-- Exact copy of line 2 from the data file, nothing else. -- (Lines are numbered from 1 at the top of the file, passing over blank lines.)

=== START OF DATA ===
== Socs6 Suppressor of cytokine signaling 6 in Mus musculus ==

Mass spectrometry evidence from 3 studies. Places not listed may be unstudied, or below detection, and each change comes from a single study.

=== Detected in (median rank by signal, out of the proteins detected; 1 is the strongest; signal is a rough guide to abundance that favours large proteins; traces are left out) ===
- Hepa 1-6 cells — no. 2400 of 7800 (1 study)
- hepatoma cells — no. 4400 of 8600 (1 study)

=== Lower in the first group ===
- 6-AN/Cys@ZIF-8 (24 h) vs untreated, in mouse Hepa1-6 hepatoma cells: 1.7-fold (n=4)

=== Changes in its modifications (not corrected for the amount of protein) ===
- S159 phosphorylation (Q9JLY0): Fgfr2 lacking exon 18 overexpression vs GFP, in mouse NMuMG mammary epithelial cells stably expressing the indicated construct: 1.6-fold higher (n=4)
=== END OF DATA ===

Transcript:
Mass spectrometry evidence from 3 studies. Places not listed may be unstudied, or below detection, and each change comes from a single study.